Ten minutes ago, on my walk across the sand, I stood still watching the boats across the way sail out becoming dots on the horizon. I imagined great voyagers bringing back chests of gold and spices, silks and salts. I saw them swallowed up by sea and storm, men pulling ropes in sheer panic. The roar of wind in their heads, salt stinging their eyes, thinking of the women back home with bellies full of life looking out to the horizon for their husbands return. I watched them sail away, tight lipped and dry eyed, a lone women against the landscape of sea and sand and tropical skyscrapers.
I walked off knowing that those ships were nothing like the things I saw. They are heavy cruise liners stalked with lovers and pink champagne. I think of An Affair to Remember, and a fling of mine with my own Nicky Ferrante, though I was no Terry McKay. I remember he had slick black hair and soft brown eyes and after we made love he'd bite my chin and fall asleep with his head upon my breasts. His name was Robert, I called him Robbie and he called me Mel, short for Melancholia –a name that I went by at the time.
Right now, I pass the plastic topless women with skin like new tan leather and breasts that are never affected by gravity. Men watch them wide eyed and excited from the sea side bar. They want to touch them and taste them and touch themselves to the sight of their breasts, obscenely gleaming with tanning oil and sweat. I pallor in comparison with these almond eyed, large breasted, apple bottomed, sleek, curvaceous women. I am five feet six inches tall with indecisive auburn hair and a small nose. My breasts are small, round and humble, my legs are too thin, as is the rest of me. My eyes, big and round like two awkward walnuts, take up most of my face; my lips are neither thin nor plump. I am attractive but not desirable, not like these women. They reek of sex and desirability.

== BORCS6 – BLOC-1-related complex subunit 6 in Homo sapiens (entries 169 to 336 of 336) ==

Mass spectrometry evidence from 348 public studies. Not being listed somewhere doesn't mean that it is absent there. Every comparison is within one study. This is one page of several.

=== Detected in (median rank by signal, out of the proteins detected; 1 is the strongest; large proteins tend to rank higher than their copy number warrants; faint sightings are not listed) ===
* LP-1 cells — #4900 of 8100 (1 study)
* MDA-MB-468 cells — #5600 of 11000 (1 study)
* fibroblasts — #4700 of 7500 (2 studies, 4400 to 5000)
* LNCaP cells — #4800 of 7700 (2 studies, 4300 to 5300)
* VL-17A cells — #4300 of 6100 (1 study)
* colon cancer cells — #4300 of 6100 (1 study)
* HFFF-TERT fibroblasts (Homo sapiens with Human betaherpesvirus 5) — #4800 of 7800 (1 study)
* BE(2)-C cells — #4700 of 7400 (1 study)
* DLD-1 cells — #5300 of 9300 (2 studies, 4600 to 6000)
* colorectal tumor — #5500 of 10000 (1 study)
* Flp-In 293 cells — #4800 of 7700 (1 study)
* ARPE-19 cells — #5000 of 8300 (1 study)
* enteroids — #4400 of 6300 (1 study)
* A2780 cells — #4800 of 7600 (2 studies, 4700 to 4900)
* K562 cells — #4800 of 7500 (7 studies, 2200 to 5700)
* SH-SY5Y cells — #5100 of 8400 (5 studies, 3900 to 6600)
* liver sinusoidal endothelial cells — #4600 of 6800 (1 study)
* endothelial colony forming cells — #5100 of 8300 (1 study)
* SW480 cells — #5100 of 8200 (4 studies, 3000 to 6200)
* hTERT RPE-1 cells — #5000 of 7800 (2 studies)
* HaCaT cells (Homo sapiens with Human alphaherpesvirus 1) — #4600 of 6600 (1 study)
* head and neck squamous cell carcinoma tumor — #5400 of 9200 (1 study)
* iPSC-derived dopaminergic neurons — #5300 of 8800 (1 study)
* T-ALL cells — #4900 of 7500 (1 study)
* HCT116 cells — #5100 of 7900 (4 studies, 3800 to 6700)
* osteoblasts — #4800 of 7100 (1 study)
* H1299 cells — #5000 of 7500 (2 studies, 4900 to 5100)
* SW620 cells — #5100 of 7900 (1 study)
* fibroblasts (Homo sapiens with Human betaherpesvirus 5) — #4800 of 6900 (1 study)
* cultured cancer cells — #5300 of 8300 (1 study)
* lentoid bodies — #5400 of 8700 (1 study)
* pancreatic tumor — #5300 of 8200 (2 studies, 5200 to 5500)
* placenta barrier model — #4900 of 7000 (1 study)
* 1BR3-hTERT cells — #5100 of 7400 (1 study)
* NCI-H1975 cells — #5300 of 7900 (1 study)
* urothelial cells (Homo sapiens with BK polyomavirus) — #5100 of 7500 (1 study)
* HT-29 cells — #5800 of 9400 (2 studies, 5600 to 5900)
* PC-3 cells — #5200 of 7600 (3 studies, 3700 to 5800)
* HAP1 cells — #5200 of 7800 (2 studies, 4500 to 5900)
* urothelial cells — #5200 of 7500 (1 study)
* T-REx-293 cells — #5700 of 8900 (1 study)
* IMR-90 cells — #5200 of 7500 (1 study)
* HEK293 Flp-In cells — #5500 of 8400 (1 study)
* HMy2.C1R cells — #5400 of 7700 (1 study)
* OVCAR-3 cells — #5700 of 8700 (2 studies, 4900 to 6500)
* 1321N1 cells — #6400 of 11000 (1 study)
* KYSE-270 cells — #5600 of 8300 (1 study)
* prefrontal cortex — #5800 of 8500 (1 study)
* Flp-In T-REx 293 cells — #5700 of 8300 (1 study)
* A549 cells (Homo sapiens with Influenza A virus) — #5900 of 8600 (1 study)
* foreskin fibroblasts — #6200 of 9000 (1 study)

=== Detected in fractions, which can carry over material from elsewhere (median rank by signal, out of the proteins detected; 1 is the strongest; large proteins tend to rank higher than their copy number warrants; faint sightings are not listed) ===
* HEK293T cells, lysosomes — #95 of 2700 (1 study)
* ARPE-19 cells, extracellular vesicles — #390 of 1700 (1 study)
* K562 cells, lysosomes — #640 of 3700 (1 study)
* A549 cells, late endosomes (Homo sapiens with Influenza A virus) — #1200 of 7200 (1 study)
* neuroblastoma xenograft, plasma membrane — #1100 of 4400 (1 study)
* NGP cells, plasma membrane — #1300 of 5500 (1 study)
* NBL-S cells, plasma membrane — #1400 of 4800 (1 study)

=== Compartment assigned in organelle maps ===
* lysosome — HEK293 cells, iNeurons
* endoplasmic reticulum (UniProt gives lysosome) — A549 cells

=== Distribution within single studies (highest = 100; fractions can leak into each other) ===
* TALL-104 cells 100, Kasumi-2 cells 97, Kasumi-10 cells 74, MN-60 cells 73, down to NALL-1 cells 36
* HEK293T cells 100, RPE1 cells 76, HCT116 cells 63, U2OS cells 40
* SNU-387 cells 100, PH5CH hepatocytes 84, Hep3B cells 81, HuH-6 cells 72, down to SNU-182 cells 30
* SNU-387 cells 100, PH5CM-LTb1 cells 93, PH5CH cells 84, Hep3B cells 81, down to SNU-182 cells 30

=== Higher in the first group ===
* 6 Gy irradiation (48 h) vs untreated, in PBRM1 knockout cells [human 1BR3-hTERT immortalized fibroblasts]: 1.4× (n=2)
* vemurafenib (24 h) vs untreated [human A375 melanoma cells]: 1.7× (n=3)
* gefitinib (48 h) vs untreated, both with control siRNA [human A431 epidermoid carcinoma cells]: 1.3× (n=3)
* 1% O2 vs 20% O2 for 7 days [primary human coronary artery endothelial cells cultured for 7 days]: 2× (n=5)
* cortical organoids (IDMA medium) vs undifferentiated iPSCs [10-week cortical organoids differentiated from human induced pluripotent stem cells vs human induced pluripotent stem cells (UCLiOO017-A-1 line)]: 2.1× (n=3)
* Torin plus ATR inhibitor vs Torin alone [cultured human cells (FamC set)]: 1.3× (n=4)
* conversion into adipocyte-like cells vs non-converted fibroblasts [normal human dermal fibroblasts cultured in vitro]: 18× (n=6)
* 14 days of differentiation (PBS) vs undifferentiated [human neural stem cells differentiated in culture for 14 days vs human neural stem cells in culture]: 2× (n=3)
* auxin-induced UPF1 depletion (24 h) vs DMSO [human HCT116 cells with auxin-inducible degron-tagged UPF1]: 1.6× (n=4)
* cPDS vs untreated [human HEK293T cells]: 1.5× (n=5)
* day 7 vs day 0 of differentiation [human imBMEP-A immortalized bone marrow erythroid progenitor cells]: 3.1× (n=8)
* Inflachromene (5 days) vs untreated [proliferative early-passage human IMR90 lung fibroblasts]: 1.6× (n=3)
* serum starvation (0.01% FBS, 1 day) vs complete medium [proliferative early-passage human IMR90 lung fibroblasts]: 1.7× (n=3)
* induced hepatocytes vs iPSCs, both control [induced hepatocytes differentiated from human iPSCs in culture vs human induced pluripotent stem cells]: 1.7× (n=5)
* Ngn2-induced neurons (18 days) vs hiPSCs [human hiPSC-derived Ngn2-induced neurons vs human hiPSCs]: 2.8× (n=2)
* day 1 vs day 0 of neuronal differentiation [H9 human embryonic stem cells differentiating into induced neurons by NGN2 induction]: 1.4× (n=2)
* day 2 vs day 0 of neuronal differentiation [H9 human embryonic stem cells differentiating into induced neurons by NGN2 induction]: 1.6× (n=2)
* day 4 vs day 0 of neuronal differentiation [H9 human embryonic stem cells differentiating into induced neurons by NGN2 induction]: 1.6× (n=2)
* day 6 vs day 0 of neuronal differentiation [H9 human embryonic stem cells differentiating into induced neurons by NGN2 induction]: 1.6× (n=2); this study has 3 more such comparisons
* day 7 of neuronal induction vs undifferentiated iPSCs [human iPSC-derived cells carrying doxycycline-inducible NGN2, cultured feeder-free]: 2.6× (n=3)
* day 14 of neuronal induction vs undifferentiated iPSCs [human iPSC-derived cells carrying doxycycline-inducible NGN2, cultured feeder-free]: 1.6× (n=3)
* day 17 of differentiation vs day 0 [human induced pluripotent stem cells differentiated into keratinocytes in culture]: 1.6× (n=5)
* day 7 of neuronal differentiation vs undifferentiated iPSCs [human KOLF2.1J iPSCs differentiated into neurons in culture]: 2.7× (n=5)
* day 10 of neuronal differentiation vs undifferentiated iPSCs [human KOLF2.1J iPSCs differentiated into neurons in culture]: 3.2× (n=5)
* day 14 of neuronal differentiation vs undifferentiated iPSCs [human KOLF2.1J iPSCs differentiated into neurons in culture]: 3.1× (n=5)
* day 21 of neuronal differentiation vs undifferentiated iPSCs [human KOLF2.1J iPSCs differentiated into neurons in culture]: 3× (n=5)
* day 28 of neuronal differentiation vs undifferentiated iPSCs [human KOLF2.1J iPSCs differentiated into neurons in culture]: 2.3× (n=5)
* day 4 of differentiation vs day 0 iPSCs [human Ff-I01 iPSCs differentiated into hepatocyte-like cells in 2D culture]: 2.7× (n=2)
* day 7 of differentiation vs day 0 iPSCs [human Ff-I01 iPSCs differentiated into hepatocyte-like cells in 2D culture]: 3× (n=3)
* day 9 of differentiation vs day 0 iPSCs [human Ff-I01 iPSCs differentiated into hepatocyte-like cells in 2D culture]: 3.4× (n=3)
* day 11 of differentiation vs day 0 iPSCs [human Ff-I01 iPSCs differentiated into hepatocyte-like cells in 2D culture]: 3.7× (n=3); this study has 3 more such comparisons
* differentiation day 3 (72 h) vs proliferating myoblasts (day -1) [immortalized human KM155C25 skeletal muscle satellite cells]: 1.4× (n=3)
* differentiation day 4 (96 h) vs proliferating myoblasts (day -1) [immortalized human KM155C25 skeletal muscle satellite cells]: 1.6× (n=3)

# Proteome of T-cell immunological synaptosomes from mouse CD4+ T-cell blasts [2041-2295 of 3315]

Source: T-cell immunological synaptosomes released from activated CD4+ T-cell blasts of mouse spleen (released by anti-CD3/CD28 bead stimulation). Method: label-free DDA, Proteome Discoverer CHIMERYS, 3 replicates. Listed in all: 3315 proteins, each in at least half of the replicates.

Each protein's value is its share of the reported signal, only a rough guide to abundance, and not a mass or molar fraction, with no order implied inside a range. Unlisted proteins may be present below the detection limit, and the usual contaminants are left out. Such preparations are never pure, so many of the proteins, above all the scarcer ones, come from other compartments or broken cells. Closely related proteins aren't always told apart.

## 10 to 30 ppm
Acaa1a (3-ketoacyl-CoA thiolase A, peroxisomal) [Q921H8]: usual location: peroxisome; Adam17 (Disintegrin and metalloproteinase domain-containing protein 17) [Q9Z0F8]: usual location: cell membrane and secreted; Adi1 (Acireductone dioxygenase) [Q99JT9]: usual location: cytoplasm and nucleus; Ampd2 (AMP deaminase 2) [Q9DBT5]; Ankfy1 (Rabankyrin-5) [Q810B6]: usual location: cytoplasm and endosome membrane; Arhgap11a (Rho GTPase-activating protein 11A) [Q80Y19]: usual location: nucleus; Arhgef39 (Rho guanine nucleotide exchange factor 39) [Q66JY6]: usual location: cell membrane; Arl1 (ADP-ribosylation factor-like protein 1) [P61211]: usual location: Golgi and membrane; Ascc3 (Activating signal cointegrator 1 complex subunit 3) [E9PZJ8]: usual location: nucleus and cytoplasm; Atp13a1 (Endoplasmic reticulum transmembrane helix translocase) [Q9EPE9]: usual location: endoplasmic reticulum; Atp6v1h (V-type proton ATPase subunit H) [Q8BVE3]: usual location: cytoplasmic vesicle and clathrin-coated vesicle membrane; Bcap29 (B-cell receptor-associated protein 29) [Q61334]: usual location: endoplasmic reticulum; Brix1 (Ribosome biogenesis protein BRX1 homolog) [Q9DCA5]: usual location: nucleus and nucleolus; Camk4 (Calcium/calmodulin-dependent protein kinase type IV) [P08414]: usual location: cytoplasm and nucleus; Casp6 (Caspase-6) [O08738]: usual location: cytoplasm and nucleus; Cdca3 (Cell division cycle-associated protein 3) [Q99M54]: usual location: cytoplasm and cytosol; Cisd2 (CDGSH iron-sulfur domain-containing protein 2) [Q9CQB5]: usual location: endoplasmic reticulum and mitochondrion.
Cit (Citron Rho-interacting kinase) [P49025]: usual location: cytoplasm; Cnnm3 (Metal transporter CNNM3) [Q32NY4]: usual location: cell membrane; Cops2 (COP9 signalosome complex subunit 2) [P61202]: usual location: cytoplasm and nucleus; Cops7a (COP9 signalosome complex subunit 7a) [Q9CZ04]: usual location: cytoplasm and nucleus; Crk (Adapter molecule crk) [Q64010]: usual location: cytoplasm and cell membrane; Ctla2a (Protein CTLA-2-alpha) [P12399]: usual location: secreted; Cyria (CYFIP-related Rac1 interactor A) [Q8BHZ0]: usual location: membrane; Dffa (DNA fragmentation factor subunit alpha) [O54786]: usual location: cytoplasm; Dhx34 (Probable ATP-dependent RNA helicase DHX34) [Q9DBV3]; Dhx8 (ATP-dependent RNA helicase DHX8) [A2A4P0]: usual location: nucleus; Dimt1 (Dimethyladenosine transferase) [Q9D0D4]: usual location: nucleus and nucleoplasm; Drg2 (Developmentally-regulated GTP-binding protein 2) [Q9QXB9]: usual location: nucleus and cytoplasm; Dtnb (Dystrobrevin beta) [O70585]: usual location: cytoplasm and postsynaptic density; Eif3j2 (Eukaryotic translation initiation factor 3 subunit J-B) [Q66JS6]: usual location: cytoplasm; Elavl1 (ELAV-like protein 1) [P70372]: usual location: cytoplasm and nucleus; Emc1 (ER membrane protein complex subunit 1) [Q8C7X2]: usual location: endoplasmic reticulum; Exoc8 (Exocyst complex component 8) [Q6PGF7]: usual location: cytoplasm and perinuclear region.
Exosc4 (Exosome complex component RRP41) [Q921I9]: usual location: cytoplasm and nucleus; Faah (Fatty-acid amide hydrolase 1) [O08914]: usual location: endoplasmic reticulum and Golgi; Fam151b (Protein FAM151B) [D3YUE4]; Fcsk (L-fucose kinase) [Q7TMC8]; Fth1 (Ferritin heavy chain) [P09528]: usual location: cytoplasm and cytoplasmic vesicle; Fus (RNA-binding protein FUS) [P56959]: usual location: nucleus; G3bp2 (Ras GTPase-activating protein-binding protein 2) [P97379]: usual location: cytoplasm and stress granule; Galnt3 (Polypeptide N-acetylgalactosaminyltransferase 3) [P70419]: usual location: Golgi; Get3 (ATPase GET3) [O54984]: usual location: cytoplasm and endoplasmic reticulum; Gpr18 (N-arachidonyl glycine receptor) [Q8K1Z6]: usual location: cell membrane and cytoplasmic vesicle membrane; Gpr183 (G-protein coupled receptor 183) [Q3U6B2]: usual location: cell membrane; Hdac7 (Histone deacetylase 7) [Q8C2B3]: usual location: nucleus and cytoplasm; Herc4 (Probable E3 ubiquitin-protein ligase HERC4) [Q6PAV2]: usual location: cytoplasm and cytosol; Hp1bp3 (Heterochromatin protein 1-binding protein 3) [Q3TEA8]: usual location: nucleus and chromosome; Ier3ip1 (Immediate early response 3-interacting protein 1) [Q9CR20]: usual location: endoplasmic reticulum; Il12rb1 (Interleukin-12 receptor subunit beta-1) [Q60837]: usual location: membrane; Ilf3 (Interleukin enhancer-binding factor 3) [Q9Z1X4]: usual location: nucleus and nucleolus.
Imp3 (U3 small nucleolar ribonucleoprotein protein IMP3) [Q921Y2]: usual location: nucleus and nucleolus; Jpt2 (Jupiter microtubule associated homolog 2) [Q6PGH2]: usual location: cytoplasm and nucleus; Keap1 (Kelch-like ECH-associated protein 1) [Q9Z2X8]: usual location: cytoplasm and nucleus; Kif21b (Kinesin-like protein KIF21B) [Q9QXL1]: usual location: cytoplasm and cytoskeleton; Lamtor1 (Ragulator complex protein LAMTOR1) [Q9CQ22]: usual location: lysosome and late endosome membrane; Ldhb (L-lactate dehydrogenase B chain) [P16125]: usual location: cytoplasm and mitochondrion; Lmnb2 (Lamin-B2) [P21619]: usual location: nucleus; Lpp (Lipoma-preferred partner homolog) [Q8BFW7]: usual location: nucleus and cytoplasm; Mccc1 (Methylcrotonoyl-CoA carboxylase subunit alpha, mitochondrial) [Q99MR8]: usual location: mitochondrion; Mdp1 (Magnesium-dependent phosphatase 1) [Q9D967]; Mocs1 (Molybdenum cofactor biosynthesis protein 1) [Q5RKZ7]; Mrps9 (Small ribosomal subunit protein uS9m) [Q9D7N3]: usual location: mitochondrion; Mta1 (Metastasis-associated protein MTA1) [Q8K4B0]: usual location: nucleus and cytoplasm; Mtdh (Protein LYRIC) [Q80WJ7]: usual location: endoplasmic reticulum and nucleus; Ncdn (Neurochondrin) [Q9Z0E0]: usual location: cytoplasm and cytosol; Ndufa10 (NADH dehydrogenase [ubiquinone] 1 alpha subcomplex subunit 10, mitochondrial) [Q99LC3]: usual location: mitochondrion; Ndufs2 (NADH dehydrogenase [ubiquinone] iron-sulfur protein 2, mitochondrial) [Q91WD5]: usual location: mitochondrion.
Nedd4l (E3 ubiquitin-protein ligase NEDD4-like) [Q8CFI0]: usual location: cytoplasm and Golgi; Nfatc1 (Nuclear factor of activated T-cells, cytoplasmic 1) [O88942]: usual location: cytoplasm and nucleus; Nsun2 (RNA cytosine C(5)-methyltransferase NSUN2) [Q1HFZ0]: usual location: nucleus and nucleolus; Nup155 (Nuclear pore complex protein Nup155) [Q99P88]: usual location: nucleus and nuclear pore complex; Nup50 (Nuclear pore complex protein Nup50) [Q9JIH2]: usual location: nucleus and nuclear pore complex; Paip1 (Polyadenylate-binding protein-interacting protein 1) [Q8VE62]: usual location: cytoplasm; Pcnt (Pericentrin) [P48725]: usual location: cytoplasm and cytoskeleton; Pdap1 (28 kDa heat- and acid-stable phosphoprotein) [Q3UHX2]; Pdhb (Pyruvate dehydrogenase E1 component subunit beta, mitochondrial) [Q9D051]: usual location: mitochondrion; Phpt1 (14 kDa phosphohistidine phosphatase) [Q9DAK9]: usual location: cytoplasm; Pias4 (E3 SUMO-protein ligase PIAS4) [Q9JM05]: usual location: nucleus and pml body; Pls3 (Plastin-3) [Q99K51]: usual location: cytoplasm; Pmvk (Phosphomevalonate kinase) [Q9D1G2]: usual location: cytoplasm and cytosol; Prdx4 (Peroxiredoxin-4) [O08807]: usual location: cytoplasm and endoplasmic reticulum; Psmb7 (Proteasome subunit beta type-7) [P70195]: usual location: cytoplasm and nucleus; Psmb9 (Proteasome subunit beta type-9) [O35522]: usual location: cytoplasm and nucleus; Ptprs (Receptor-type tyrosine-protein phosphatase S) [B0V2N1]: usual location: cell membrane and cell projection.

I imagine myself, holding her, a woman I watch asleep floating atop the sand. I see my lips at her throat; my fingers wet with her, in between her perfect thighs, my other hand fitting the shape of her round breast. She is glamorous, like a starlet walking down Hollywood boulevard with a tiny hand bag and an even tinier dog.
But she is not my want, nor are the men that gawk slack jawed at her resting body. I look out, back at the dots sailing into the horizon, wanting more than can be offered to a woman like me. My dreams consist of a little girl with curled yellow-auburn hair and freckles on her shoulders, green eyes and chubby hands and feet. A black angora named Bast, nothing but grace and elegance and narcissm, rubbing up against my calf every time she'd be jonesing for some catnip. We would live in a small two bedroom apartment, consisting of a kitchen dining room combination stocked with health food and organic, non-fat, cookies and cream, frozen yogurt. I drive my little child to school and spend the day, selling herbs and potions to hopeless, over weight, thirty-five year old women who have never been touched and teenaged girls wearing too much eyeliner, fishnet and vinyl, tattooed and pierced and Wiccan.
But that is only my practical dream, the dream that I can achieve with my own striving mind and callused hands. I really dream of adventure. To be the lone woman on the ships that were dots on the horizon more than ten minutes ago. I dream of fairytales and of places faraway. Places with grass like emeralds and rain like fresh, crystal tears. Here there is only pollution. Environmentalists protest and politicians whose hands never let go the monster grip they have on their wallets. Here is oil and poverty and plastic. I want more.
Driving home I watch the clouds turn colors as the sun hides beneath the sea. I see a man in a wheel chair, with vibrant blue eyes and white hair. He is missing teeth and the ones that are left are yellow with his lack of personal hygiene. His smell lingers in my car after I place three dollars into his king sized McDonalds cup. His voice was hoarse with hope as he held his head up high coughing out a, "God bless you," as clearly as his throat would allow.
I pull into the garage of my apartment building and make some coffee.